Thursday, January 6, 2011


She's beautiful. Stunning, head-to-toe sexy looking, an actress who can play any role. In every movie I've seen her in, she's what I watch -- my eyes goes to her.

Jolie is a very creative artist.

Jolie carries herself, nowadays, and her children, and her devotions, her various commitments to charities, with amazing grace and exceptional dignity.

This essay on Jolie is just an impression, an end-of-the-year reviewing. Like my gathering up bills, expenses to send to our accountant, I'm tidying up thoughts that need to be sorted and filed away so that I'm done with them.

When I see Jolie -- puffy kissable lips, perfect features, that how-could-it-be-a-more- perfect body, I wonder, would I want to be her? I'm envious, but I've never wanted to change places with anyone.

To clarify my impression, before I sat down at my keyboard, I looked her up online. I read a well-written complete story, filled with personal quotes, quirky revelations, words that had to come from her.

(Based on my knowledge of show biz, I'm sure she has a publicist and staff who handles all this -- a publicist works with the artist-client, and writes, rewrites and makes certain the client is presented in the way that the client wants.)

Jolie is thirty-five now, with six children, three of her own and three whom she adopted. She's worked hard, done many movies, won lots of awards, keeps going non-stop, almost, in her quest to be one of the most starry stars in the world.

What I read confirms what I have gathered about Jolie over the years.

Ten years ago she's was wild, outrageous, unconventional -- saying, doing, behaving in public, occasionally, in deliberately shocking ways. (A movie star's words, photos and statements stay in my mind like dance steps -- like cooking recipes, like computer routines that enable me to embed videos in a post.)

I can't forget her wearing, around her neck, a vial of blood from one of her husbands just as he wore a vial of her blood; nor can I erase my memory of her uninhibitedly bragging about making love in public places; nor can I turn off some of the cruelly rejecting remarks she's made about Jon Voight, her famous actor dad. And I didn't invent the fact that she touted her own bisexuality, and her tattoos.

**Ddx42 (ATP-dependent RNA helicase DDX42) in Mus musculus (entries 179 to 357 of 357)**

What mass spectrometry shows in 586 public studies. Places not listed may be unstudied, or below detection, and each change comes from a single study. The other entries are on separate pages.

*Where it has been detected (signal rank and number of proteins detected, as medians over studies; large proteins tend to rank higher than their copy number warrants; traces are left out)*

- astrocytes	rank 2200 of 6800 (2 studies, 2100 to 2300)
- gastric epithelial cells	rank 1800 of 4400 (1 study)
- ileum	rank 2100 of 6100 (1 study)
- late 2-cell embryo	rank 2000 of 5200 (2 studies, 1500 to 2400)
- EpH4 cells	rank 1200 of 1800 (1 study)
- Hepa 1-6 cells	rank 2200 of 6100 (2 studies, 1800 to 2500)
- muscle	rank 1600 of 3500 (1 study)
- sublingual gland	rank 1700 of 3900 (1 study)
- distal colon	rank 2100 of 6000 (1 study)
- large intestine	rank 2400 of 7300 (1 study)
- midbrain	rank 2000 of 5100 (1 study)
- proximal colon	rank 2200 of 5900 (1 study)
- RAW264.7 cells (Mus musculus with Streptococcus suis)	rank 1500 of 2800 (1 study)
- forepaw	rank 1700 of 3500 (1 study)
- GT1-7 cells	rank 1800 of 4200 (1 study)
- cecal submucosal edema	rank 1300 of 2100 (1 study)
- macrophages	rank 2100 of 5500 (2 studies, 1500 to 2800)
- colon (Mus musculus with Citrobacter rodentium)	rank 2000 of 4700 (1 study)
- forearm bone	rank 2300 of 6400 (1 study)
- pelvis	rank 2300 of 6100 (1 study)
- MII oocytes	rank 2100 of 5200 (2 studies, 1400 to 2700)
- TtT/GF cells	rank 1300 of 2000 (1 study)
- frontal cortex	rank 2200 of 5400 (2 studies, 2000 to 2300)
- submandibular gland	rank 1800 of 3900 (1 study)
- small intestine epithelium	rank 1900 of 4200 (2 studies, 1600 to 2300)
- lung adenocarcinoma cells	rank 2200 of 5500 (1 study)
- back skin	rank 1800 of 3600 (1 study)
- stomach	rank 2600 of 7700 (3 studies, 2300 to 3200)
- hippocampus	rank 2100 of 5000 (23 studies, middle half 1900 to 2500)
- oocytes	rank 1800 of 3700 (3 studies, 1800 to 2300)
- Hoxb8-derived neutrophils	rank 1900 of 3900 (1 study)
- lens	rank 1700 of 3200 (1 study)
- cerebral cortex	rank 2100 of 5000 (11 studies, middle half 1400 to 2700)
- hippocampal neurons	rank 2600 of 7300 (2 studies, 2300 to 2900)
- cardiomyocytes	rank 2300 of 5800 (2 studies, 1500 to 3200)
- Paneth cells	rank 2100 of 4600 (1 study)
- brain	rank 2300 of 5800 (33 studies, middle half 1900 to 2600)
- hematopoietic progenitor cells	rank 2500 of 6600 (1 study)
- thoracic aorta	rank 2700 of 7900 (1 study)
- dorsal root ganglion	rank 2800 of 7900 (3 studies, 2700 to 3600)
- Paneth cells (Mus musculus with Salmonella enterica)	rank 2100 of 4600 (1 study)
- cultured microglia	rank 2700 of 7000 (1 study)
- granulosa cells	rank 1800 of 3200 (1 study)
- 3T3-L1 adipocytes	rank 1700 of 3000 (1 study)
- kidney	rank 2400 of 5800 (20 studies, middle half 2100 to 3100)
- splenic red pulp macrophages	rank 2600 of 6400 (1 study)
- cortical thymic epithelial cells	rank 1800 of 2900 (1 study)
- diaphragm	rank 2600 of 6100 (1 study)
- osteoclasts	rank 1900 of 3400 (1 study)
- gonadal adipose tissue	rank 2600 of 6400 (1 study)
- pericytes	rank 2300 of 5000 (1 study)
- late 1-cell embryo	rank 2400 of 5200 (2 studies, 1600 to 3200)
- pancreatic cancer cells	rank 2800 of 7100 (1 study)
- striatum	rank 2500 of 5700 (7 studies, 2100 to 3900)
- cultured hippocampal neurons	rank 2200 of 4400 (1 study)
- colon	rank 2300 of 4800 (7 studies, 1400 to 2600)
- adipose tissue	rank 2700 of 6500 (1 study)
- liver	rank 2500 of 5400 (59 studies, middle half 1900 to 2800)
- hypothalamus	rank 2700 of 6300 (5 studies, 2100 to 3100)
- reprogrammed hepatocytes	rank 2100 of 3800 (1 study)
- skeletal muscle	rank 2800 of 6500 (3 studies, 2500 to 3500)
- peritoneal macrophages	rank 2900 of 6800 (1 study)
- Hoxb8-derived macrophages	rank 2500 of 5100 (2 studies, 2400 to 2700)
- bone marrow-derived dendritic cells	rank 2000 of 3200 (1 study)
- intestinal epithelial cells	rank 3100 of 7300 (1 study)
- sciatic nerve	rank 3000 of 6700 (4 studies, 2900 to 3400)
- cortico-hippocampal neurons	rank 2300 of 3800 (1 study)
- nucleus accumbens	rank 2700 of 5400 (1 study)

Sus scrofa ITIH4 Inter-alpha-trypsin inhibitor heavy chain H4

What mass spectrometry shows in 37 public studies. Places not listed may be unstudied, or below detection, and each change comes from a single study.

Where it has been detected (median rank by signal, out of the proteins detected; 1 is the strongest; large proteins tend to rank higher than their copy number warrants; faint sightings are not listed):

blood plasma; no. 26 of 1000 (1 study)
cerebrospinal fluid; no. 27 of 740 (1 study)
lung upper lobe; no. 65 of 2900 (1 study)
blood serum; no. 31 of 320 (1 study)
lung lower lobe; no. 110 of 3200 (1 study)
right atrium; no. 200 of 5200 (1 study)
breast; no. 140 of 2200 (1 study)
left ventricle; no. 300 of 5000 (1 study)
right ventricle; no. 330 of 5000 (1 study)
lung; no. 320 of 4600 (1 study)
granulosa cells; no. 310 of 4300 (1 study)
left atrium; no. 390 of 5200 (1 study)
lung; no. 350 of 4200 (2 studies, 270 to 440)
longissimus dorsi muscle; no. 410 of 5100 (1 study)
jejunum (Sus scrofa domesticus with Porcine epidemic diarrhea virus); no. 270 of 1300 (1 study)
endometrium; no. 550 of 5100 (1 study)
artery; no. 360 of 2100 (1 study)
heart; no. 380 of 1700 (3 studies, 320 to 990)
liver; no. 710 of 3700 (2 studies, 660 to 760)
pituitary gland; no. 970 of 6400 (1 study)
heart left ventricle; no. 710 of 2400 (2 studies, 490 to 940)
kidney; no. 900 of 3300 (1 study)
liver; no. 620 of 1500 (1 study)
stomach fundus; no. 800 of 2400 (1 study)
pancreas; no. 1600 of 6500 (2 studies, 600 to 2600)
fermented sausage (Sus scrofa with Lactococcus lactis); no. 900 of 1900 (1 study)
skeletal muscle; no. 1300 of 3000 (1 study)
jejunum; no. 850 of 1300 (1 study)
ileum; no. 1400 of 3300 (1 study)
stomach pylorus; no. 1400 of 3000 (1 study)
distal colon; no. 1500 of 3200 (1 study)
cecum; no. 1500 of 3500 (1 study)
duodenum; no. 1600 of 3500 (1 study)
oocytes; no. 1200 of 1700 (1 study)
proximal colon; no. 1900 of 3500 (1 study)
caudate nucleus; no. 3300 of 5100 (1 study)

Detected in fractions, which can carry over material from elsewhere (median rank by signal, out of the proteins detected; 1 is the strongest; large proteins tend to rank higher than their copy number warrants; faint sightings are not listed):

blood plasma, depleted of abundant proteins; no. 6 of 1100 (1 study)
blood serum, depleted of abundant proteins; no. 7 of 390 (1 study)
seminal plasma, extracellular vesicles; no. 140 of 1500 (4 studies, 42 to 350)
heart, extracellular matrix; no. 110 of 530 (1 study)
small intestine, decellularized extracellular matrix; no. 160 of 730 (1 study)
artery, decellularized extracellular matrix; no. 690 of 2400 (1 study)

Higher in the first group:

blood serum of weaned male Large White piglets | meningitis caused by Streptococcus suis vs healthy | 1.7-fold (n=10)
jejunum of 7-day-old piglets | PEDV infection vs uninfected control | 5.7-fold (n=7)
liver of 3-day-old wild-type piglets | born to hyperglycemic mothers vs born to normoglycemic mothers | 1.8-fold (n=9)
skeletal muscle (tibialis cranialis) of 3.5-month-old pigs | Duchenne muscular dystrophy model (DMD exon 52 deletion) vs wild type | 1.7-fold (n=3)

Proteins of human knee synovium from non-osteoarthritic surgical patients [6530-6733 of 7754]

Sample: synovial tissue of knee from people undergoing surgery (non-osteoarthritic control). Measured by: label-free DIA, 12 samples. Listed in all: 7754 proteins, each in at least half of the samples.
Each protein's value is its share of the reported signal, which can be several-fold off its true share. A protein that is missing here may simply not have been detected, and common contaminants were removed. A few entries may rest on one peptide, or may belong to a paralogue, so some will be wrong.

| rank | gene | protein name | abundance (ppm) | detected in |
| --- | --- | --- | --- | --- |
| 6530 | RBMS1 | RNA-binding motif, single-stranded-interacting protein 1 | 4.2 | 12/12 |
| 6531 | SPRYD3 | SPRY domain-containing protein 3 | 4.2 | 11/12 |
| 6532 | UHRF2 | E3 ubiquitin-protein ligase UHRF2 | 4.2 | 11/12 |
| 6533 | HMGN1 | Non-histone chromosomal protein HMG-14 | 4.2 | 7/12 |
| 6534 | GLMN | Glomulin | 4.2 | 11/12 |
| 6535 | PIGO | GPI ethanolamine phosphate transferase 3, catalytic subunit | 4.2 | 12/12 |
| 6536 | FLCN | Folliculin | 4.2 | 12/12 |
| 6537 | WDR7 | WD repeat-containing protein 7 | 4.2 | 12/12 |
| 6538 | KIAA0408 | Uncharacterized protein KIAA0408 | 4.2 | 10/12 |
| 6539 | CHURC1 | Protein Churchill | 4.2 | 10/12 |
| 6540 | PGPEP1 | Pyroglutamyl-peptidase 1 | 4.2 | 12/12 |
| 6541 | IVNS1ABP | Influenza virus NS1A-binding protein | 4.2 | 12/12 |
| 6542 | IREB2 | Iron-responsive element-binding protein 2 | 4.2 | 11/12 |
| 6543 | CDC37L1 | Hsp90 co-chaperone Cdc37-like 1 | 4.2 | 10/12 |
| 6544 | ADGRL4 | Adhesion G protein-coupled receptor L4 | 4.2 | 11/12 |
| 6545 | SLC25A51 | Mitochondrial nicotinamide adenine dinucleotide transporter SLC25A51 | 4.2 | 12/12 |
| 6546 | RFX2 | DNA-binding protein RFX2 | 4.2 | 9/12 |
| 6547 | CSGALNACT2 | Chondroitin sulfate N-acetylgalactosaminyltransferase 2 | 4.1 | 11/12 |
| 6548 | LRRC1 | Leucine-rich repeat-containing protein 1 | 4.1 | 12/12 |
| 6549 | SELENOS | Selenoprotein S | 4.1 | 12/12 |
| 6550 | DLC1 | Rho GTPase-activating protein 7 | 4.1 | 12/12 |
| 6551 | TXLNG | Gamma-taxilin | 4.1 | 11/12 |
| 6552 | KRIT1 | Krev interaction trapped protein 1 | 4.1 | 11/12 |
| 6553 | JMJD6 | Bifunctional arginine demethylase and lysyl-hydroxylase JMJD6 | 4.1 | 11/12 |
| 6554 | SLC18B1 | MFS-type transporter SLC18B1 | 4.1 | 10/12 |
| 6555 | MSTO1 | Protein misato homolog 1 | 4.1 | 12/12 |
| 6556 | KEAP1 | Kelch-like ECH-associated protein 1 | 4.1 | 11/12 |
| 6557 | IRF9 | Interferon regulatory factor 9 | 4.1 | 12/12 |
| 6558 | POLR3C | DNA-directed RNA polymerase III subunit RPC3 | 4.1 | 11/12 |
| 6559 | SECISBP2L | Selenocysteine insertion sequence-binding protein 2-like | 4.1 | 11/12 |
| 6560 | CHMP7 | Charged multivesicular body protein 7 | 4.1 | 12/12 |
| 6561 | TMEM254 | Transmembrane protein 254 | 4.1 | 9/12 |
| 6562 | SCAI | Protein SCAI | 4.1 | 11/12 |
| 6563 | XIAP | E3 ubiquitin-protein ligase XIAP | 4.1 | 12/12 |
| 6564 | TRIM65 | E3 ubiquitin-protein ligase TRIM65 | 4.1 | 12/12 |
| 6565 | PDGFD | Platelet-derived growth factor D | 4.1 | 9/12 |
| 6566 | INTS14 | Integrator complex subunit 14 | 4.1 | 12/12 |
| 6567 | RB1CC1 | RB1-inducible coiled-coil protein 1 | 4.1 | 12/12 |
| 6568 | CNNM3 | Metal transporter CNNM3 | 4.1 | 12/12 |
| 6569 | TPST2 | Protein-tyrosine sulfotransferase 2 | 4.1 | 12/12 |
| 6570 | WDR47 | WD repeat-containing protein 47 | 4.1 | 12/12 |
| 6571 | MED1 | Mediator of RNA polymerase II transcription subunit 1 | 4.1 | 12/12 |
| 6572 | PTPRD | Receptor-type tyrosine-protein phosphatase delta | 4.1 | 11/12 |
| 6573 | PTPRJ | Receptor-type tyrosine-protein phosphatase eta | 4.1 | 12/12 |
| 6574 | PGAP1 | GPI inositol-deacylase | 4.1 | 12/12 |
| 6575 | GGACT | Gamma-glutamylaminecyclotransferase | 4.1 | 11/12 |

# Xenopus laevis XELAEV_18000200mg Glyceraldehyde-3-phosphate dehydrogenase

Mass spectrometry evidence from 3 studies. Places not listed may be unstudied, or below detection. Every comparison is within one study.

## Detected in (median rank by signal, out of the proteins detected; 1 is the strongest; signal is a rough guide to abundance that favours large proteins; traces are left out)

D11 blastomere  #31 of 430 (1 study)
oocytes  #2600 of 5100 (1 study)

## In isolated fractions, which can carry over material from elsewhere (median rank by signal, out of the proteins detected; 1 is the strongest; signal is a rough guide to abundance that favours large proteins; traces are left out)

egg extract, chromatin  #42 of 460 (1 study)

(I read that some of her tattoos have been lasered away, and others have to be layered with special makeup for semi-nude shots.)

Clearly, Jolie is doing-doing what she's been advised, helped, directed to do, based on what she wants. My impression of her as a humanitarian is a sense of strategically planned trips, contrived, carefully choreographed shots for the media, plus statements about the underprivileged needy children, that are remarkably eloquent -- yes, strong!

But are they touching?

They don't touch me.

Her quest to become what she's succeeded in becoming, has been helped, not hurt, by her annexing the married Brad Pitt. After all, he's one of the most famous international male stars in the world. My impression of her relationship to Pitt is a sexual love affair that developed from a one-night-stand situation, lasted quite awhile, and made them into a uniquely fascinating, unconventional, newsworthy couple.

Hey, they are skilled actors, and they are playing a loving couple.

Acting is "acting" -- creating a feeling, a truth, and the good actress that is Jolie, is partly because she's so utterly focused on herself. I could be wrong. I don't like her. I don't trust her. Even so, I always pay attention when Angelina Jolie appears, talks, is interviewed, quoted, amidst an explosion of flashbulbs, and fabulous photos.

Tell me if I'm wrong. I'll listen.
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